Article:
Book review: Thief of Time

And another Discworld book, yay! I can’t get enough of them, and I’m very enthusiastically buying them all (secondhand though, I don’t have that much money, and even if I did… I like the older published covers way better). So far, I have about 18 books, so there’s a lot more to buy. Good thing that my boyfriend does have all of them, making it quite easily to borrow and read them. Besides, he’s the one who got me into this series so he’ll have to suffer through having me constantly asking for them 😉

However, enough rambling, on with my review!

The Discworld is a world, as you could probably predict, on a disc. The Disc is carried by 4 elephants who stand on the back of a giant turtle, the Great A’Tuin. It’s a world where everyone, from humans to trolls, dwarves, wizards, werewolves, vampires, and whatnot can live peacefully among each other. Although.. not as peacefully as one would hope at times. It’s a world where everything seems possible, and nothing is too odd. It’s a world to get lost in, to explore and to keep discovering.

Title: Thief of Time (Discworld #26, Death #5)

Author: Terry Pratchett

Goodreads link / Book Depository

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Summary: Time is a resource and it can be managed. It’s the job of the Monks of History, who pump it from unneeded places (like the bottom of the ocean) to the big cities, where it’s needed a lot. All is going well, until a certain Jeremy starts the construction of the world’s first every truly accurate clock. Ordered by one of the Auditors – except Jeremy doesn’t know that. He just builds a clock, and a damn accurate at it too. Accurate to the tiniest second. Lu-Tze and his apprentice Lobsang Ludd are starting a race against time to prevent the clock from ticking the first tick, since that would stop time. And while all that seems bad enough already, it’ll only be the start of everyone’s problems. In the meantime, Death and Susan Sto-Helit are on their way too. Susan to prevent the worst from happening, and Death is just tagging along to deliver a message to the other three horsemen.

Okay, first things first, I love Death. I love his entire character and everything else. In this book he didn’t get a lot of page-time, but I loved it nonetheless. Susan is a very interesting character, and in every novel, she has another job, in this one being an elementary schoolteacher. It really only makes it more amazing to me.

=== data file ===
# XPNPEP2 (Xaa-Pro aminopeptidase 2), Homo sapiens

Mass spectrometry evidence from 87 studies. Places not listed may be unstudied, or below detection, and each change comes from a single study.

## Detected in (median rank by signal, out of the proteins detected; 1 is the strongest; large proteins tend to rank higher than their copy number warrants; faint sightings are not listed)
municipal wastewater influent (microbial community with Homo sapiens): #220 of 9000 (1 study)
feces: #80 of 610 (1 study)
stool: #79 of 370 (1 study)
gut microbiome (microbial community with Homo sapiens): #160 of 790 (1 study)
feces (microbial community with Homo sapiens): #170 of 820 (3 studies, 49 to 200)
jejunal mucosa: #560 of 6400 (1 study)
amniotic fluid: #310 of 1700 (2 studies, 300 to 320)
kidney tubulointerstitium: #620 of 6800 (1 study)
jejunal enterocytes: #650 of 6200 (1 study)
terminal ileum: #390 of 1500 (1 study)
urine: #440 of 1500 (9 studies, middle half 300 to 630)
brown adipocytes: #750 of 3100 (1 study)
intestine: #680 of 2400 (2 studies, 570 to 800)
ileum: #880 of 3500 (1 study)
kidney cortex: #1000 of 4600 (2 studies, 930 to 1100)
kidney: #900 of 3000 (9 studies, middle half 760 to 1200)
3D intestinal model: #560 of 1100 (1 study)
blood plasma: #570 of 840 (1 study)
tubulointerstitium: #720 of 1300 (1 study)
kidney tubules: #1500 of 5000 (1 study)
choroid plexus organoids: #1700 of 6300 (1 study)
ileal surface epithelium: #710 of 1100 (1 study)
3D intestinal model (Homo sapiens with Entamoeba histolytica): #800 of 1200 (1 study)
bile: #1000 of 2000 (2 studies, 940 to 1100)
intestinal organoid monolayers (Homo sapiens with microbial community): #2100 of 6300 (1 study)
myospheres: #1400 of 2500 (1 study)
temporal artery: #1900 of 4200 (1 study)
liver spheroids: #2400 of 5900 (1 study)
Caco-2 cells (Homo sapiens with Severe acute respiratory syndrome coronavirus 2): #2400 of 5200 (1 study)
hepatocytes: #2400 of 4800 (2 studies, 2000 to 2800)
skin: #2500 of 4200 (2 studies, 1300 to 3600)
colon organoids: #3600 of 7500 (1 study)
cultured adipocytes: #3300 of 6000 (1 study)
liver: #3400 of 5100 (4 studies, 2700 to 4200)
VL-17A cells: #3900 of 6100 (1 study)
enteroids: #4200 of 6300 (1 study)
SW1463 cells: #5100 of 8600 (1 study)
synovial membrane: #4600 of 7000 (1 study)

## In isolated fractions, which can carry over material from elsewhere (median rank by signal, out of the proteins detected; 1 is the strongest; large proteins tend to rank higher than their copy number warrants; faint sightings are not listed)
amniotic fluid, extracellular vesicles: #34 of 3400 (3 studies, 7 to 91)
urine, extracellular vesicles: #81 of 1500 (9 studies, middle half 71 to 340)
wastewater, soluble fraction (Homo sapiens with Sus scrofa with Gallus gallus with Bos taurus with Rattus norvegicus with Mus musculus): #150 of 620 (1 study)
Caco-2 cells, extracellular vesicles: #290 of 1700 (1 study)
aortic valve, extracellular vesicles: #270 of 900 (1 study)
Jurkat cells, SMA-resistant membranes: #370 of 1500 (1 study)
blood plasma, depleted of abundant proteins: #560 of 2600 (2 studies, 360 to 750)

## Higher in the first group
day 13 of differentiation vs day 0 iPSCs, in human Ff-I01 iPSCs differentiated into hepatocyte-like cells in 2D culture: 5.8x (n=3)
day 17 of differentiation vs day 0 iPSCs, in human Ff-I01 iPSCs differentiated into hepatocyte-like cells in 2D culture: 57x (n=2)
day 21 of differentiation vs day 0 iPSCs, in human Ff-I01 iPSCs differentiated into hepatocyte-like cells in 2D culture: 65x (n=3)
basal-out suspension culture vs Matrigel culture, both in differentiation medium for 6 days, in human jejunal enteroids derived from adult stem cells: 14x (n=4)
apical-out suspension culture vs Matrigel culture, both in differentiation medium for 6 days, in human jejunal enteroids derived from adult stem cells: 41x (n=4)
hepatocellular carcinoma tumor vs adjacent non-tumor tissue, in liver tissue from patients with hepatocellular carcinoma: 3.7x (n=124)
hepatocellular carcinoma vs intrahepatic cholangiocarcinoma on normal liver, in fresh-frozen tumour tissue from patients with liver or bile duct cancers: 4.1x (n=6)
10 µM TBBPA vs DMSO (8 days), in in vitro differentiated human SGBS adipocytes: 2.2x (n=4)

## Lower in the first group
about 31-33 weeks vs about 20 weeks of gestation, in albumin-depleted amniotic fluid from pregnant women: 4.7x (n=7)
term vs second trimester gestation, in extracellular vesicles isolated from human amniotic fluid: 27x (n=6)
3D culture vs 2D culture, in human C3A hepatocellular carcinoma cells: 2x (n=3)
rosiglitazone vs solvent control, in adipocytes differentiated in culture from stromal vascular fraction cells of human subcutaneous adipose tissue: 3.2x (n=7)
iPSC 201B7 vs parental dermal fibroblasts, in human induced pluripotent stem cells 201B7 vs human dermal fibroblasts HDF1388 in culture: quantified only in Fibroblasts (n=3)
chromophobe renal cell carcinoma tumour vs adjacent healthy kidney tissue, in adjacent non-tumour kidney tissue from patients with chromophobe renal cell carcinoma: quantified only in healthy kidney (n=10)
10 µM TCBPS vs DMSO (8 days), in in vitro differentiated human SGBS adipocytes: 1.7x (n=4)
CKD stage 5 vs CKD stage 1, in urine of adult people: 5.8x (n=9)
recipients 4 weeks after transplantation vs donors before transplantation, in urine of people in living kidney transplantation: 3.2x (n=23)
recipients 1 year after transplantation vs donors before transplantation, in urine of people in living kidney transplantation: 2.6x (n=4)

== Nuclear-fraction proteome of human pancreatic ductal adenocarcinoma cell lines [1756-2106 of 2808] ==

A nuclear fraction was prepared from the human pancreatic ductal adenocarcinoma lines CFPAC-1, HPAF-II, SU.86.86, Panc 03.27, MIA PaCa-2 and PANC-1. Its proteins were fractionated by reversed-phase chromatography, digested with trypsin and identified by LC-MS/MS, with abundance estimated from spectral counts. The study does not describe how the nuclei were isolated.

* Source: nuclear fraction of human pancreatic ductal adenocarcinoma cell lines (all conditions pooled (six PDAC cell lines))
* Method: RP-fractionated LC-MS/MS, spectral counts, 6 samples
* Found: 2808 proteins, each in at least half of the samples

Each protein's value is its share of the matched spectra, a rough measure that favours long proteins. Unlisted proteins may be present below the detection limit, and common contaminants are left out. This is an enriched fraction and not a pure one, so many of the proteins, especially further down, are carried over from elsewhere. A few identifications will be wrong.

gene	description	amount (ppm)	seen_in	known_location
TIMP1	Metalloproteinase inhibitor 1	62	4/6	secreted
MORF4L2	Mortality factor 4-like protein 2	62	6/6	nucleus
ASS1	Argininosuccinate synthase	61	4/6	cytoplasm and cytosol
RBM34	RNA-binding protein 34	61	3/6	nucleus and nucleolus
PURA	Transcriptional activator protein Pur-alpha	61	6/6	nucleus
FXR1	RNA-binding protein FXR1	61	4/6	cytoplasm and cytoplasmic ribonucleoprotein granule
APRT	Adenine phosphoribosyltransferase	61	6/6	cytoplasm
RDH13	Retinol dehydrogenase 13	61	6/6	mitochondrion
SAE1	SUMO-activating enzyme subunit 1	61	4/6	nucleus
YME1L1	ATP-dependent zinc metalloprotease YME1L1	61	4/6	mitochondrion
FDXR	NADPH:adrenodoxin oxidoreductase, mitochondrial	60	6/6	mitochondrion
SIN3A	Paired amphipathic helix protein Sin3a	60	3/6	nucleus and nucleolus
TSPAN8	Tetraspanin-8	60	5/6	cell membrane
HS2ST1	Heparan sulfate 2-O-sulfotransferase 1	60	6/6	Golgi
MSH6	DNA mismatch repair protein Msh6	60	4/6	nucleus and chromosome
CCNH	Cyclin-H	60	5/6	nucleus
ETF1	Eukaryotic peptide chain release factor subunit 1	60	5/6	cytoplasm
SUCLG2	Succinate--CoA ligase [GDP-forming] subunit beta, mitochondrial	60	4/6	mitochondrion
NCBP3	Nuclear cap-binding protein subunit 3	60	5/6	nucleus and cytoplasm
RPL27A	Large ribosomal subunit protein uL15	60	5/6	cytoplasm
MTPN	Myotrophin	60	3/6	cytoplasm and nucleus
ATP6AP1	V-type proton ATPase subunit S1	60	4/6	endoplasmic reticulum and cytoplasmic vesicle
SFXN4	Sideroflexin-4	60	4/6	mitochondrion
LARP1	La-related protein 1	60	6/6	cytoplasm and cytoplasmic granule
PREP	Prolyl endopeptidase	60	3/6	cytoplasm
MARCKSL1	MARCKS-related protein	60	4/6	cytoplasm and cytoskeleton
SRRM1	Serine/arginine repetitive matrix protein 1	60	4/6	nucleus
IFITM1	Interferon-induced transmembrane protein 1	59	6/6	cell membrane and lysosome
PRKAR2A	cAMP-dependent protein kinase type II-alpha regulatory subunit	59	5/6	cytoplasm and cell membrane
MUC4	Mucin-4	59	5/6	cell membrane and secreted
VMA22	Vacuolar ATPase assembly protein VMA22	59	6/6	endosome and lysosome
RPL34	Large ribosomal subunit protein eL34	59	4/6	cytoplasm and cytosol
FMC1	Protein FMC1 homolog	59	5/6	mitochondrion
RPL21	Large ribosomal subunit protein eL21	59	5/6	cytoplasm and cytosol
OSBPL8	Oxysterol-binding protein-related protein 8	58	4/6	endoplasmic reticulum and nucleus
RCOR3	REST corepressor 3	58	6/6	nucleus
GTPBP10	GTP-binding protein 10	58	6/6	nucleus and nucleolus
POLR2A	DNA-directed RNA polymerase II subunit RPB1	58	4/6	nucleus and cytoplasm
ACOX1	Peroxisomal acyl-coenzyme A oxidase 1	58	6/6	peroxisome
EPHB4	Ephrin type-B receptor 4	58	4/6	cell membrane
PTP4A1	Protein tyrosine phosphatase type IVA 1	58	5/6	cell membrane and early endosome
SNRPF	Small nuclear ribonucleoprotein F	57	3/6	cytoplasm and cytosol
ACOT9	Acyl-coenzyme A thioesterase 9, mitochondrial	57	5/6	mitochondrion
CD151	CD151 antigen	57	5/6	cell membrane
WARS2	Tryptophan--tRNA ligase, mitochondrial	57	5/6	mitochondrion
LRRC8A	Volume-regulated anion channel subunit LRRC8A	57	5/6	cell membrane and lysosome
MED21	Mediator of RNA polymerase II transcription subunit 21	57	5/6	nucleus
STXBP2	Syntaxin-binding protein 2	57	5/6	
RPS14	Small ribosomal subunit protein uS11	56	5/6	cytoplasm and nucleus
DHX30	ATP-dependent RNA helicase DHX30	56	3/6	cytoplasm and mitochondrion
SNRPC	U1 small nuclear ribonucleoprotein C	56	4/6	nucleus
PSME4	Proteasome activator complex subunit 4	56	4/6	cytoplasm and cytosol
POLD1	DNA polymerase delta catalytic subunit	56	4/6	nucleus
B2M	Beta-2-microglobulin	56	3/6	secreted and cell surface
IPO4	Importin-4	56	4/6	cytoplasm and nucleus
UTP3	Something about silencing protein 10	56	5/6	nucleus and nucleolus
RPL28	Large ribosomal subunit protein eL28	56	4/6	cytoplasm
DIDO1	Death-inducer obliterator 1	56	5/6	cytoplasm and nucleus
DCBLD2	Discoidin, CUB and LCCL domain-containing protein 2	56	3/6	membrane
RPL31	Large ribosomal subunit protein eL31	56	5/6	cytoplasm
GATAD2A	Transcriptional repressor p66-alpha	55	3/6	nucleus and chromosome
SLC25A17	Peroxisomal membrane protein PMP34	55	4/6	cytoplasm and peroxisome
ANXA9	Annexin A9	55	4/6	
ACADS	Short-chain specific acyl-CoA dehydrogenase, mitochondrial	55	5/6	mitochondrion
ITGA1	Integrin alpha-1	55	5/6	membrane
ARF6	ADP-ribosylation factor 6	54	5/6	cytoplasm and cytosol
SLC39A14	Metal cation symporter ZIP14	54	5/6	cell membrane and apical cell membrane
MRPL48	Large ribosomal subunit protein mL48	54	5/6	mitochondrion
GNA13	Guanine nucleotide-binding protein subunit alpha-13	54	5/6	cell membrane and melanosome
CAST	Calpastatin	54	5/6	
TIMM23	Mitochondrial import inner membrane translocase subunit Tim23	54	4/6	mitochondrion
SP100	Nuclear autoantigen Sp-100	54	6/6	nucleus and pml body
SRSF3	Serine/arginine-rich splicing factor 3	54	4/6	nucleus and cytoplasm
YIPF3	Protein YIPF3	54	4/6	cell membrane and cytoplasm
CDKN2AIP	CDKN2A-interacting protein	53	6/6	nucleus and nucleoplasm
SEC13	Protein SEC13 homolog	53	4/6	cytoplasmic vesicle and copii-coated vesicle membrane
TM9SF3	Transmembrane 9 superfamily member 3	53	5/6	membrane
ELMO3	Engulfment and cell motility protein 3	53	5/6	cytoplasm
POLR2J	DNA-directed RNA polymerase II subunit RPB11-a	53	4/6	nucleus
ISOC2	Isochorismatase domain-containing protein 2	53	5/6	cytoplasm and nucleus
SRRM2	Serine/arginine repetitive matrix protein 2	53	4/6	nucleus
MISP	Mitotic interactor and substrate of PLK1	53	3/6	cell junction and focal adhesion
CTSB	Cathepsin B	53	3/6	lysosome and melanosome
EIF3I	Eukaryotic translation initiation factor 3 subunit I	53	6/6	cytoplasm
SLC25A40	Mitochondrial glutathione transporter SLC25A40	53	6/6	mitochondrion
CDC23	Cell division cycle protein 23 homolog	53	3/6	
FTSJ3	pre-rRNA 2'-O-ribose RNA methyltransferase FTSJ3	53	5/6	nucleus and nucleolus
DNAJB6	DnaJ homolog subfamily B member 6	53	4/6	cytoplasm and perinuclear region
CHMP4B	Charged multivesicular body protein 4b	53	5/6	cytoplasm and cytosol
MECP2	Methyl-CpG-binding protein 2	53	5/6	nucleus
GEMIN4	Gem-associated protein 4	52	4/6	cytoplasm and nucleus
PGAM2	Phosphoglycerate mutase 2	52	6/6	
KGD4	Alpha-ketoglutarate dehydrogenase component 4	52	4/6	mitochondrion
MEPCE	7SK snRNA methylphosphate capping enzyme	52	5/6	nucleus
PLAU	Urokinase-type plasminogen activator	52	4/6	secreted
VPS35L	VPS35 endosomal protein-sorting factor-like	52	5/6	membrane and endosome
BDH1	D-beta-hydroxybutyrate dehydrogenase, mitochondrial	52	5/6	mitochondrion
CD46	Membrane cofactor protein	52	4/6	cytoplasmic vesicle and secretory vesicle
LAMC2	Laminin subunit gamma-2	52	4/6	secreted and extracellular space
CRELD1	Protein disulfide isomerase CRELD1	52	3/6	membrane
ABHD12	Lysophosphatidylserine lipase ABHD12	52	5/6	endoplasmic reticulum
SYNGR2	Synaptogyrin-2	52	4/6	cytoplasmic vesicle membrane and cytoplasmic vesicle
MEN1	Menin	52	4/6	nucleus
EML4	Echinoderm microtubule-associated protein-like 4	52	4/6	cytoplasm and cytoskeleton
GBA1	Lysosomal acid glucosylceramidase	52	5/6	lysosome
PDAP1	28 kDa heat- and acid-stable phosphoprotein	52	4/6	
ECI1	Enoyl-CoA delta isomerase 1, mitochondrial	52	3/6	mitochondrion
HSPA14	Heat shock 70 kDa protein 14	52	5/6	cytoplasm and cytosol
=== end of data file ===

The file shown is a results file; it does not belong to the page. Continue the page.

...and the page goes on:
A character I’d like to point out is Mrs. War. She didn’t appear a lot of times, but the times she did was absolutely hilarious, and I’ve laughed way too hard at her.

Now, as for the storyline, Lu-Tze and Lobsang are amazing too. I found it a bit difficult to follow their storyline in the beginning, but as with a lot of other novels in this series, I’ve found that it works that I shouldn’t think about the other subseries, and completely freeing the mental image I have of the world in those subseries. A lot of things are the same, since everything happens on the Discworld, but on the other hand, the Discworld has a huge variety of places and things happening so there’s that. I loved the way I found out what these two were going to do.

As for Jeremy, he is just a clock maker. You can’t blame him for anything, especially not when he doesn’t know the effect his clock will have. He might be a bit oblivious at times, but I’ll excuse him for that. He also understands clocks so well, he needs to take medication for it (which, of course, he doesn’t and that’s usually where things go wrong)

Another thing I’d like to point out is this conversation between Death and Susan, which is hilariously, but also sadly accurate:

“They’re going to do something to time? I thought they weren’t allowed to do things like that.”

NO. BUT HUMANS CAN. IT HAS BEEN DONE ONCE BEFORE.

“No one would be that stu—“

Susan stopped. Of course someone would be that stupid. Some humans would do anything to see if it was possible to do it. If you put a large switch in some cave somewhere, with a sign on it saying “End-of-the-World Switch. PLEASE DO NOT TOUCH,” the paint wouldn’t even have time to dry.